Trezza also seeks leave to modify paragraph 19 of his Complaint, which, in its original form, alleges that he "was fired for expiration of his sick benefits . . . ." (Compl., at ¶ 19.) Trezza seeks to change that language to read that he "was fired for expiration of his sick benefits and for being disabled . . . ." (Proposed Am. Compl, at ¶ 19.) In addition, Trezza seeks to add to this paragraph two new factual allegations: that "Defendants stated on the Termination Form that Plaintiff was eligible for rehiring," and that "Defendants never conducted an Exit Interview of Plaintiff." (Id.)
Defendants oppose Trezza's motion to amend to the extent he seeks to modify the allegations of paragraph 24 (regarding the parties' alleged conflict over "unit availability"), but do not challenge the proposed modification of paragraph 19.
In order to place Trezza's motion in context, it is necessary to have some understanding of the history of this case, especially with regard to the timing and manner in which the issue of "unit availability" has been raised by Trezza.
1. Trezza's Initial Silence on the Issue of Unit Availability
As noted above, Trezza's Complaint, as originally pleaded, contains no allegation regarding any conflict over the issue of the accurate reporting of unit availability. On the contrary, the Complaint specifies only that Trezza was told that he would be fired for reporting to his union "alleged security violations of Defendants relating to 9/11." (Compl., at ¶ 24.) Beyond that, in two sets of initial disclosures, dated January 26 and 29, 2007, Trezza makes absolutely no reference to any conflict between the parties regarding the reporting of unit availability. (See Affidavit of Hugh F. Murray, III, Esq., sworn to June 13, 2007 ("Murray Aff."), Exs. A and B.) Equally silent on this point are Trezza's February 1, 2007 responses to Defendants' discovery requests, which provide details regarding the alleged threats to fire Trezza over 9/11 security issues, but no information regarding any other supposed threats of termination. (See id., Ex. C.)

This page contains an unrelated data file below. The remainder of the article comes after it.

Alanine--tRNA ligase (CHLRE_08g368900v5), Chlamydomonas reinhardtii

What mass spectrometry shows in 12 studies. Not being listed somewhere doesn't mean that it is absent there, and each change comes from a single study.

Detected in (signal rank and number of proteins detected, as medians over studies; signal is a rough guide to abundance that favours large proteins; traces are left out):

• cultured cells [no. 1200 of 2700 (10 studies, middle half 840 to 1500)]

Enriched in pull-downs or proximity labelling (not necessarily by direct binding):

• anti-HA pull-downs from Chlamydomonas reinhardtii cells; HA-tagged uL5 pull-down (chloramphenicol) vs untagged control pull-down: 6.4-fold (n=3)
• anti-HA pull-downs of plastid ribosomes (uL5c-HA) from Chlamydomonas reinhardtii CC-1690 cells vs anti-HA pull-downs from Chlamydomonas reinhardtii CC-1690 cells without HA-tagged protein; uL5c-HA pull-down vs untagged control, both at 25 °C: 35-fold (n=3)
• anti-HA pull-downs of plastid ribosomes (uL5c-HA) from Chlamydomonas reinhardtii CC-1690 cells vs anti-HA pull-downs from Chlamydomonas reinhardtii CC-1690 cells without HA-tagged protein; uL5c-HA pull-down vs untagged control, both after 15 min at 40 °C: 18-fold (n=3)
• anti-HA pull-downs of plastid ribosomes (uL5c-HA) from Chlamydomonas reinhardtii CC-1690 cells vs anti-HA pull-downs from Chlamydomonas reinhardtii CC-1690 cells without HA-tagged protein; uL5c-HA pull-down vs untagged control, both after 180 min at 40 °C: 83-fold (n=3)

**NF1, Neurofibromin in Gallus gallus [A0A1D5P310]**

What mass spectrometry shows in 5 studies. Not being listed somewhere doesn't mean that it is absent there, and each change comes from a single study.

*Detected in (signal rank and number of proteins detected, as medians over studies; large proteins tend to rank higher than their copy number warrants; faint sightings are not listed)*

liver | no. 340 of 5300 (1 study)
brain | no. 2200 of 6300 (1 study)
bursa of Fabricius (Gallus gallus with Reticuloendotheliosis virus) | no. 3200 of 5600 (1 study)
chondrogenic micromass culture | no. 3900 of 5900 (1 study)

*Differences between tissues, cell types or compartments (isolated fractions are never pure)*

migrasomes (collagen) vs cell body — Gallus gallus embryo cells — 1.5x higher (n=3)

On March 13, 2007, Defendants deposed Trezza, and asked him specifically about his understanding as to why he was fired. (See id., Ex. D, at 198-99.) Trezza provided a number of reasons as to why he believed he was terminated, including that he had made reports about the plant's inability to comply with a post-9/11 security plan because of a lack of training and manpower; that he was disliked by his supervisor (Mike Schatz, who was the person who allegedly threatened Trezza with termination over the issue of his reporting of 9/11 security violations); and that he was a shop steward. (See id.) When then asked, "Are there any other reasons why you believe you were terminated?" Trezza ...